Historical Trees of MVHS: Johnny Appleseed

                                                        JOHNNY APPLESEED RAMBO APPLE                                                                                     

    Hello, we are Cameron Robinson and Jonathan Allard from Medomak Valley High School, in the Horticulture 2 class and Heirloom Seed Project. Here at MVHS, there is a historal arboretum with many trees that have a plethora of history behind them. One in particular, is the Johnny Appleseed Rambo Apple Tree (Roberts, 2011, p. 16). This tree was donated to the Medomak Valley High School Heirloom Seed Project by Laura Freeman, an art teacher in the school district (Roberts, 2011, p. 16). As Roberts (2011) says, "Freeman is a fourth cousin, five times removed from Johnny Appleseed" (p. 16). 

    On September 26, 1774, John Chapman, also known as Johnny Appleseed, was born in Leominster, Massachusetts to his father, Nathaniel Chapman, and his mother, Elizabeth Chapman (Johnny Appleseed, 2015). Nathaniel Chapman was in the Battle of Concord and in the Continenetal Army, serving for George Washington (Johnny Appleseed, 2015). Elizabeth Chapman, his wife, died of tuberculosis a few weeks after giving birth to one of Appleseed's siblings (Roberts, 2011, p. 16). In 1780, Nathaniel Chapman came home from the Continental Army, and married Lucy Cooley, and the two of them had ten children. Twelve years following his father's return, at the age of eighteen, he convinced his half brother Nathanial, at the age of eleven, to join Appleseed on his expedition (Famous Swedenborgians, 2015). 

Appleseed and his brother were said to have traveled along the Potomac River all the way to Fort Cumberland in Maryland. From there, they possibly traveled along the Monongahela River, near the Braddocks Road. It was said the two boys traveled this road

because there was less Indian traffic. They followed the Monongahela all the way to Pittsburg (Famous Swedenborgians, 2015). In 1805, the Chapman family met Appleseed and Nathaniel in Pittsburgh, and stayed there. Nathaniel decided he had enough of traveling, so Appleseed was left on his lonesome to travel alone (Famous Swedenborgians, 2015). He continued traveling particularly through Pennsylvania and Ohio, as he, "...sold, bartered, and gave trees to the pioneer settlers" (Roberts, 2011, p. 16). If you were to see Appleseed, you may have seen him wearing a white shirt, suspenders, saggy, worn pants, along with a, "...tin pot he occasionally wore on his head" (Roberts, 2011, p. 16). Appleseed was also known for walking barefoot, and carrying a bag of apple seeds around with him. His supposedly favorite apple type was the Rambo Apple, the same type here at Medomak (Roberts, 2011, p. 16).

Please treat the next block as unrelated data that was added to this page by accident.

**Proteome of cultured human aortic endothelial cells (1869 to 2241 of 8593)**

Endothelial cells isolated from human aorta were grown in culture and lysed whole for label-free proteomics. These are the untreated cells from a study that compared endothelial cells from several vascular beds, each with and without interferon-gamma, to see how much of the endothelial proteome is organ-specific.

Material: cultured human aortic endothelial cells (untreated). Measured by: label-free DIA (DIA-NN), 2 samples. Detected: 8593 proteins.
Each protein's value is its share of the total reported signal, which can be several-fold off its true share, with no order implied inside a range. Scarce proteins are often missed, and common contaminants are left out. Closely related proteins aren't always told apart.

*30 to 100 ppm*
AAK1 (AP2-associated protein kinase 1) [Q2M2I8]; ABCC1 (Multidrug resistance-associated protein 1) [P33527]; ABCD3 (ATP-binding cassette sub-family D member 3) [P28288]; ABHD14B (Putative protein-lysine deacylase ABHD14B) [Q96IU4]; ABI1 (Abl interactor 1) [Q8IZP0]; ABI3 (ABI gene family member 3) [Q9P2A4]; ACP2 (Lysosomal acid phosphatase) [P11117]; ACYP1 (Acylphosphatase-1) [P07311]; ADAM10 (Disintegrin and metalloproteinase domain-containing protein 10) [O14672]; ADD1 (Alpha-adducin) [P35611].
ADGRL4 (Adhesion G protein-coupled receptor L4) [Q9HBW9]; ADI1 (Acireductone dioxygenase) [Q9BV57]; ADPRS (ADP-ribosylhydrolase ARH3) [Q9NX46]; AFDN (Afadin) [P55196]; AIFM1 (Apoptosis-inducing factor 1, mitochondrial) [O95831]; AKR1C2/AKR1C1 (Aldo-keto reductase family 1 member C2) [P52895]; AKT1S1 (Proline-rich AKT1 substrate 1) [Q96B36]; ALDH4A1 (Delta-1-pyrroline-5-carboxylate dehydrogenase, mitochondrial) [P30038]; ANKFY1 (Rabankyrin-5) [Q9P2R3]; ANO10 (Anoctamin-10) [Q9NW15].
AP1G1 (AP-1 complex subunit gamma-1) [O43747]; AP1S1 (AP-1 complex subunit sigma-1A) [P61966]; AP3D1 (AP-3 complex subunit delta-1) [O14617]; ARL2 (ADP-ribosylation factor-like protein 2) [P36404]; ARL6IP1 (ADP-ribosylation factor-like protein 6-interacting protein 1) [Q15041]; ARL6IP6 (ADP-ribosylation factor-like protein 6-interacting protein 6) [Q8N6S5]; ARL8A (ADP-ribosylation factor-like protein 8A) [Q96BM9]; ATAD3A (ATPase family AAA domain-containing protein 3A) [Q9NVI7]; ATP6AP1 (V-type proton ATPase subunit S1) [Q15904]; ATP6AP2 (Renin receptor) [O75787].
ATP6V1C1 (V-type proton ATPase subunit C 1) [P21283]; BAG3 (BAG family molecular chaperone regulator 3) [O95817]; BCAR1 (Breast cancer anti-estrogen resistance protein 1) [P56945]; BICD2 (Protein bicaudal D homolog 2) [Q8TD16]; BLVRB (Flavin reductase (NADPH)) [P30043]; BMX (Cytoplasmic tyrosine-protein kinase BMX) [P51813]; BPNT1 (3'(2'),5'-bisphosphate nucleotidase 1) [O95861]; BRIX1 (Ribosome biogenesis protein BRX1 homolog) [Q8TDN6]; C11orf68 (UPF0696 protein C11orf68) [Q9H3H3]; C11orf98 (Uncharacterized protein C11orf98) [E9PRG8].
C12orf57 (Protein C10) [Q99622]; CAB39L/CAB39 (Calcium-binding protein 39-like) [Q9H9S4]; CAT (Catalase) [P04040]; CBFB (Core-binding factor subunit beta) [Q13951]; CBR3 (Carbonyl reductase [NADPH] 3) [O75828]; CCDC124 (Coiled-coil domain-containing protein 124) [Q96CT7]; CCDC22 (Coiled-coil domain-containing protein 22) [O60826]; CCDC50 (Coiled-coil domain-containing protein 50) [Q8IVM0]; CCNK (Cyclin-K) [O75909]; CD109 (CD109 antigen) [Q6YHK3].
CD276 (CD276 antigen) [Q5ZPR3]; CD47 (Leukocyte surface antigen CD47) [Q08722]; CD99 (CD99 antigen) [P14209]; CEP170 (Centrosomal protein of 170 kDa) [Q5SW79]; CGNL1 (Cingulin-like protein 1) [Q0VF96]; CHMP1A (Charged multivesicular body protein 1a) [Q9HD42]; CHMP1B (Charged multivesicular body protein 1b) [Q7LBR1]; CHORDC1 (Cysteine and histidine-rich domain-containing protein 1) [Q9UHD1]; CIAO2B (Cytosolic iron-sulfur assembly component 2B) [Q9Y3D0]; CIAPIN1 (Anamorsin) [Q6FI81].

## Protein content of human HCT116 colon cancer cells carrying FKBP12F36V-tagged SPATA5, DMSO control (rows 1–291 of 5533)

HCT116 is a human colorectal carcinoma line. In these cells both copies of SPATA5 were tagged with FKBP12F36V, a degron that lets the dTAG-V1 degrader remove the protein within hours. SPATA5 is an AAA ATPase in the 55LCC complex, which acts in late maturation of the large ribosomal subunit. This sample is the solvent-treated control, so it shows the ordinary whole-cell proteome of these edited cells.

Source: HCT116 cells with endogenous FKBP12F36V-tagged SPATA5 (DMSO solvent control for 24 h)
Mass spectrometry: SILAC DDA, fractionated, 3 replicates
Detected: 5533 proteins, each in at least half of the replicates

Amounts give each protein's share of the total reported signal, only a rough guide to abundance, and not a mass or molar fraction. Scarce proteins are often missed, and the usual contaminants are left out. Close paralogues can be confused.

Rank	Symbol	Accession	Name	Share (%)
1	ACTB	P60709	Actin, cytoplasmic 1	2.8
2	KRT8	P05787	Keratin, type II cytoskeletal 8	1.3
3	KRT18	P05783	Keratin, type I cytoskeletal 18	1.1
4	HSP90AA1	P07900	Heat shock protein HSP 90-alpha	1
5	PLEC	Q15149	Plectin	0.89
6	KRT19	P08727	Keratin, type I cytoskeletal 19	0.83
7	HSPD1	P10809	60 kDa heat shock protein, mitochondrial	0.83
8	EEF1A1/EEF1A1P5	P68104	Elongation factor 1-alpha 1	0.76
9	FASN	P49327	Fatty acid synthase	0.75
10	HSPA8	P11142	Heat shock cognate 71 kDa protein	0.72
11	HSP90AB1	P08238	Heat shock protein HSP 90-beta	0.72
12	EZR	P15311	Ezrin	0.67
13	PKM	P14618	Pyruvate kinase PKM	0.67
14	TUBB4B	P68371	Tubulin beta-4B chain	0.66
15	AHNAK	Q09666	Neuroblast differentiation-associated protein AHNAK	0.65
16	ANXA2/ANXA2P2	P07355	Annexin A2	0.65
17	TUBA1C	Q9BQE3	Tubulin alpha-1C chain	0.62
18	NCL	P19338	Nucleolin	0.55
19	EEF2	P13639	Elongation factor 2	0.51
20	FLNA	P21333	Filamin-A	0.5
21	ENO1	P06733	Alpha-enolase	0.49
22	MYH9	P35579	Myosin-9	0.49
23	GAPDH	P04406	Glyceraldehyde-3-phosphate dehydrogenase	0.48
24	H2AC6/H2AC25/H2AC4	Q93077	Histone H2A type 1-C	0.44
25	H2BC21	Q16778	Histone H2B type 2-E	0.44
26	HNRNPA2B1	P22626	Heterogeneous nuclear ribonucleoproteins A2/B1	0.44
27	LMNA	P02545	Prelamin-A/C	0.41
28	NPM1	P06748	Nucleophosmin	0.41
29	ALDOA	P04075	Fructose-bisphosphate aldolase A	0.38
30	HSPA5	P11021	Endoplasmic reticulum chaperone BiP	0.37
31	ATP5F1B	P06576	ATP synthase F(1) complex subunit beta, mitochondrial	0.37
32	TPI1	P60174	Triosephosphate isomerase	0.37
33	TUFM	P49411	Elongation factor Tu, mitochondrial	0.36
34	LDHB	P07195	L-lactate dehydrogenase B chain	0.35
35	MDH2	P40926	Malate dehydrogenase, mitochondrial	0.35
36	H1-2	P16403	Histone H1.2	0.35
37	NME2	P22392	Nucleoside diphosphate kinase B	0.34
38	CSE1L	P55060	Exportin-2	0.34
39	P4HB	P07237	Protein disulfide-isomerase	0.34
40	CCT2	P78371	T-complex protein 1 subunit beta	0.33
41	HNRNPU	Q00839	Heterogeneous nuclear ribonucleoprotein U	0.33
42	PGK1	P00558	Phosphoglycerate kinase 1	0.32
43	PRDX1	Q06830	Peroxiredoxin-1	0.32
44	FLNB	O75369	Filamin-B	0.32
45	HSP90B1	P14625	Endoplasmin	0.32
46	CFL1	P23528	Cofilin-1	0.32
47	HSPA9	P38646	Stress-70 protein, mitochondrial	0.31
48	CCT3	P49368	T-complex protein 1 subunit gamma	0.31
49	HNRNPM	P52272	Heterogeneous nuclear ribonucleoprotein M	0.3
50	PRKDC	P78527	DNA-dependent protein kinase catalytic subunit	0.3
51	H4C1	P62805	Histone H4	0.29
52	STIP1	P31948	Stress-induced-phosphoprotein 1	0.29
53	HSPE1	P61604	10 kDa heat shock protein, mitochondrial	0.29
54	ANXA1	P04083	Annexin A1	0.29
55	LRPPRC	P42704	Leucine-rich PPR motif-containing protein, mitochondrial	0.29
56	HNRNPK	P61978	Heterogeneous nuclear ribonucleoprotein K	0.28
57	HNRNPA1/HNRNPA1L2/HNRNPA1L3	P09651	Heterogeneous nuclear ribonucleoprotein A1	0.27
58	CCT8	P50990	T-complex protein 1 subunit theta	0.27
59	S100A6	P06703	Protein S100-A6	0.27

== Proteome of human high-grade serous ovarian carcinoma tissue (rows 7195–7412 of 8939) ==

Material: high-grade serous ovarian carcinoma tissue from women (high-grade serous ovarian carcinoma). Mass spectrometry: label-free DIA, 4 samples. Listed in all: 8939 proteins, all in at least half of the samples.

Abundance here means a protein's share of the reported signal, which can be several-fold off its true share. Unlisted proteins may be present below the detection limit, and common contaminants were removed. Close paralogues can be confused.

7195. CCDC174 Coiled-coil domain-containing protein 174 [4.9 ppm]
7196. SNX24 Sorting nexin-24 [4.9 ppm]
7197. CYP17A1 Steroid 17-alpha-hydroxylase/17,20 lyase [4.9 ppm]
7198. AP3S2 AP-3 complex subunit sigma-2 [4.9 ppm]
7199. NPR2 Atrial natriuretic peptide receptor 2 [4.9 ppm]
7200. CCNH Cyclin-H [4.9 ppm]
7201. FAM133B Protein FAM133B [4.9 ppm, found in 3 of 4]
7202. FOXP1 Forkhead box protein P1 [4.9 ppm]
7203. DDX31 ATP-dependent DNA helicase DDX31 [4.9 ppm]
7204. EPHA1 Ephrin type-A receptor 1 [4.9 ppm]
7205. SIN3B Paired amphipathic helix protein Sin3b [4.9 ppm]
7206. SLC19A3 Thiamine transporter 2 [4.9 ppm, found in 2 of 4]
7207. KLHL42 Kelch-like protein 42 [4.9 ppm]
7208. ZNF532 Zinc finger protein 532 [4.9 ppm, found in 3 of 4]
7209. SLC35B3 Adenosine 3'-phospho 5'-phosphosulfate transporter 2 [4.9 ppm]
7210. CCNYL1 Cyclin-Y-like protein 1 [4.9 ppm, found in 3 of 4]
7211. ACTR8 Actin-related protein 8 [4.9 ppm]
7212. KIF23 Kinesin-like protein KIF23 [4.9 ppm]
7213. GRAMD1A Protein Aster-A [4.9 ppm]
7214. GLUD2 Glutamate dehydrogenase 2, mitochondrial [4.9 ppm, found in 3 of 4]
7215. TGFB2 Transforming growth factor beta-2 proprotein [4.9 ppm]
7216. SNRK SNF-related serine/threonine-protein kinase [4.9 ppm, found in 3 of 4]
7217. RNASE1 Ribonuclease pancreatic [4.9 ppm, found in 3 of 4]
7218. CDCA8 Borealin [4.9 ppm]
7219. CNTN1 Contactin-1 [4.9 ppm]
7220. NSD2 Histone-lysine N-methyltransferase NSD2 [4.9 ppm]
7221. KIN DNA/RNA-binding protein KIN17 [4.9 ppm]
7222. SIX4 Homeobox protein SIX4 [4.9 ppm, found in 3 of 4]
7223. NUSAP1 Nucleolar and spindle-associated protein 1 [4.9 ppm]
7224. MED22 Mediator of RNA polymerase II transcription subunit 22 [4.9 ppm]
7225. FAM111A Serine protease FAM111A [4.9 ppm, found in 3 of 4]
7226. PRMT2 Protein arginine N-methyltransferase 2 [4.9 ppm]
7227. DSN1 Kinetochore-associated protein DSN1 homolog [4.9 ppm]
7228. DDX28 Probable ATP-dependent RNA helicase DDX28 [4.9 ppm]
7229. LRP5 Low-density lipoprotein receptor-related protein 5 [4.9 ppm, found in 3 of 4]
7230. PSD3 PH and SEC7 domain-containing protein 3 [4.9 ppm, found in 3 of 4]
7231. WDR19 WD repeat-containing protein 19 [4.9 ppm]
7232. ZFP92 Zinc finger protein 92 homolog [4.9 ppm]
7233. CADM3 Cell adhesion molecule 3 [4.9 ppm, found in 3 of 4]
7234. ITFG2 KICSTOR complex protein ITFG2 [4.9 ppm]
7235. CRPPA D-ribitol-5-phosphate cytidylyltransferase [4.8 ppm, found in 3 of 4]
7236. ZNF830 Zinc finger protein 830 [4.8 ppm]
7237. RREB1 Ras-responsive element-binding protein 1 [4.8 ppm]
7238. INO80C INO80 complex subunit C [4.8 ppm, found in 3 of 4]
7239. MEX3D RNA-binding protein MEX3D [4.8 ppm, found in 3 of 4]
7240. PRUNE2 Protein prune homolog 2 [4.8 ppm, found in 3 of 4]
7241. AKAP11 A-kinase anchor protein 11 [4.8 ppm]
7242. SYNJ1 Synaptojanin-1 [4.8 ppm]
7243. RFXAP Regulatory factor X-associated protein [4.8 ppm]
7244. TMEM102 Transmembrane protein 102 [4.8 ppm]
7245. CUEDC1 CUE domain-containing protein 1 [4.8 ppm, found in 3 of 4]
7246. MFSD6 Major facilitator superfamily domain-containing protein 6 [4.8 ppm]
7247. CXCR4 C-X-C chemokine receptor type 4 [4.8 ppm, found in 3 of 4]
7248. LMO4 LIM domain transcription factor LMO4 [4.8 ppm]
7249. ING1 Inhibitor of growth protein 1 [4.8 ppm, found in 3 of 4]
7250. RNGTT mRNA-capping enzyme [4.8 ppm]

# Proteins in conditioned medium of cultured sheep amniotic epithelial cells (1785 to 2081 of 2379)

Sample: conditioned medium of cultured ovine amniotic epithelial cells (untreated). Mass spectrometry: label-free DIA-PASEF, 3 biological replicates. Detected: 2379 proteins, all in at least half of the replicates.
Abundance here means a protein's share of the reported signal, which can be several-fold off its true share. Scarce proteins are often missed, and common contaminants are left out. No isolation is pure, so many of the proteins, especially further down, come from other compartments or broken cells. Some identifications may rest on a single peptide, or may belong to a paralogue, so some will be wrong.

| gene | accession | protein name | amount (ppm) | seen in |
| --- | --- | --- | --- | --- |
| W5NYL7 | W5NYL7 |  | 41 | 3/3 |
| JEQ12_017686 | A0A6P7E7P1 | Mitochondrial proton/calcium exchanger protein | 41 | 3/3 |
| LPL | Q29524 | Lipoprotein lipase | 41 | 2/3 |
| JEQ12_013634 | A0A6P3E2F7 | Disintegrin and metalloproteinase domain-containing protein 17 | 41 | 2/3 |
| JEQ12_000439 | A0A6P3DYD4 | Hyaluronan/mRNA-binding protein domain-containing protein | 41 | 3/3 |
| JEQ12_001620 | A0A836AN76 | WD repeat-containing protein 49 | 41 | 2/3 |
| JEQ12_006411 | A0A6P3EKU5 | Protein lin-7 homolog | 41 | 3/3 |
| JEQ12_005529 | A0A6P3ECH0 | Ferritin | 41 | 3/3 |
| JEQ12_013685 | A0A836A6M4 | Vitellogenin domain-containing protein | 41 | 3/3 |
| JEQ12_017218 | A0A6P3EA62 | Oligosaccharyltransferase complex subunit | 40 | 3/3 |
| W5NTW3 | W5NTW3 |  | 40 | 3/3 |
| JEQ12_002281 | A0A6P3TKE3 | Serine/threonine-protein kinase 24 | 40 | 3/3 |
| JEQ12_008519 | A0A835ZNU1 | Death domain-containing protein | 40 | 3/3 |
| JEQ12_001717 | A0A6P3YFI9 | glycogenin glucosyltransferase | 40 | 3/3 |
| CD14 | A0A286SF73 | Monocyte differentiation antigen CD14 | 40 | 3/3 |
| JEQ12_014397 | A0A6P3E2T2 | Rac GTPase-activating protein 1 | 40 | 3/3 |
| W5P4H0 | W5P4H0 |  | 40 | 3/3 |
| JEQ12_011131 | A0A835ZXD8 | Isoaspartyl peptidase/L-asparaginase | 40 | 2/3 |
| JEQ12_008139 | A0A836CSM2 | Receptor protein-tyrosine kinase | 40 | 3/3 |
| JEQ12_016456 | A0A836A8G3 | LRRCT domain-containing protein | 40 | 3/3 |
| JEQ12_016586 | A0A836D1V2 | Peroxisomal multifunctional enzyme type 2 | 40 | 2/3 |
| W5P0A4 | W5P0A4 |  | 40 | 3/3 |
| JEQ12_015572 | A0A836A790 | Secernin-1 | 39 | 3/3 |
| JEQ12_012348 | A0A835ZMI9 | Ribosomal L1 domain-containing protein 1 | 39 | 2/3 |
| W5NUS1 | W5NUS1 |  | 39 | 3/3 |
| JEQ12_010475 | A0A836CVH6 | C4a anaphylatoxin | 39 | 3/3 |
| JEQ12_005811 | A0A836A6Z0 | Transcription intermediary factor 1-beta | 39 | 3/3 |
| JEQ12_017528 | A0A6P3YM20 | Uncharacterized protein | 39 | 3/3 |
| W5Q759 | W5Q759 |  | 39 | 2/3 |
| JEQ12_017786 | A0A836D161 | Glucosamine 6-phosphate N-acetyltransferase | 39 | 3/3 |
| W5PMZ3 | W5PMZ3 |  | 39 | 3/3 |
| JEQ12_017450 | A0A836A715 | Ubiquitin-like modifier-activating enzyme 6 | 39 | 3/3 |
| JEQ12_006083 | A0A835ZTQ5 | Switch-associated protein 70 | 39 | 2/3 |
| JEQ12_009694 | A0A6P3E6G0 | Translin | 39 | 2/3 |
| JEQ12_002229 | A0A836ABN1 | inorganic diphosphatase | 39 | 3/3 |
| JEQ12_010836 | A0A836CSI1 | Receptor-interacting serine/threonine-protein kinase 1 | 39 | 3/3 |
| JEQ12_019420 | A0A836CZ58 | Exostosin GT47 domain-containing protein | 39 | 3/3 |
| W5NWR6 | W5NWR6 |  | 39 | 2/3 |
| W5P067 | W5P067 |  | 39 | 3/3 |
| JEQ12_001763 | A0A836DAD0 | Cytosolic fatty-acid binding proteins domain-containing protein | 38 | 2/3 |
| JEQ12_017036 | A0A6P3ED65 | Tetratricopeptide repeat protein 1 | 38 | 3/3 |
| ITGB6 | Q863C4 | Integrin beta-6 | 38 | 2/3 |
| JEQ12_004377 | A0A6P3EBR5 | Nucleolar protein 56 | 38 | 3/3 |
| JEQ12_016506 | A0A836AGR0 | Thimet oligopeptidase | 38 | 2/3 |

Although Appleseed was well known for planting many, many apple trees, he is also a well known figure of the Swedenborg church, a variation of Christianity that believes, "Heaven and Hell are not rewards or punishments distributed on judgement day, but the present inner experience we freely choose" (Welcome (Our Beliefs), 2015). He spent much of his time as a missionary, spreading his beliefs. Along with his religious beliefs, he was never married because he didn't believe in marriage (Johnny Appleseed, 2015). It is widely accepted that Appleseed died March 18, 1845, in Fort Wayne, Indiana, with 1,200 acres of land in his name (Johnny Appleseed, 2015). 

    From this we can see Appleseed led an interesting lifestyle, and we are very fortunate to have the opportunity to preserve his legacy and history here at Medomak Valley High School Heirloom Seed Project.

By: Cameron Robinson and Jonathan Allard


References

Famous Swedenborgians - John Chapman ("Johnny Appleseed"). (n.d.). Retrieved May 14, 2015,     from http://swedenborg.org/FamousSwedenborgians/JohnChapman.aspx

John "Johnny Appleseed" Chapman. (2001). Retrieved May 21, 2015, from http://                www.findagrave.com/cgi-bin/fg.cgi?page=gr&GRid=1848

Johnny Appleseed. (2015). The Biography.com website. Retrieved 12:12, May 08, 2015.             Retrieved from http://www.biography.com/people/johnny-appleseed-38103.

The Legend of Johnny Appleseed. (2003). American Forests: Historic Tree Nursey, 18-19.

    Retrieved from http://swedenborg.org/FamousSwedenborgians/JohnChapman.aspx

Menu. (2013, March 17). Retrieved May 21, 2015, from https://americanorchard.wordpress.com/    tag/johnny-appleseed/

Roberts, P. (2011, August 25). Johnny "Appleseed" tree planted in MVHS Living History             Arboretum. Lincoln County News, p. 16.

Welcome (Our Beliefs). (n.d.). Retrieved May 14, 2015, from http://swedenborg.org/Beliefs.aspx

01453 Zip Code Detailed Profile. (n.d.). Retrieved May 22, 2015, from http://www.city-            data.com/zips/01453.html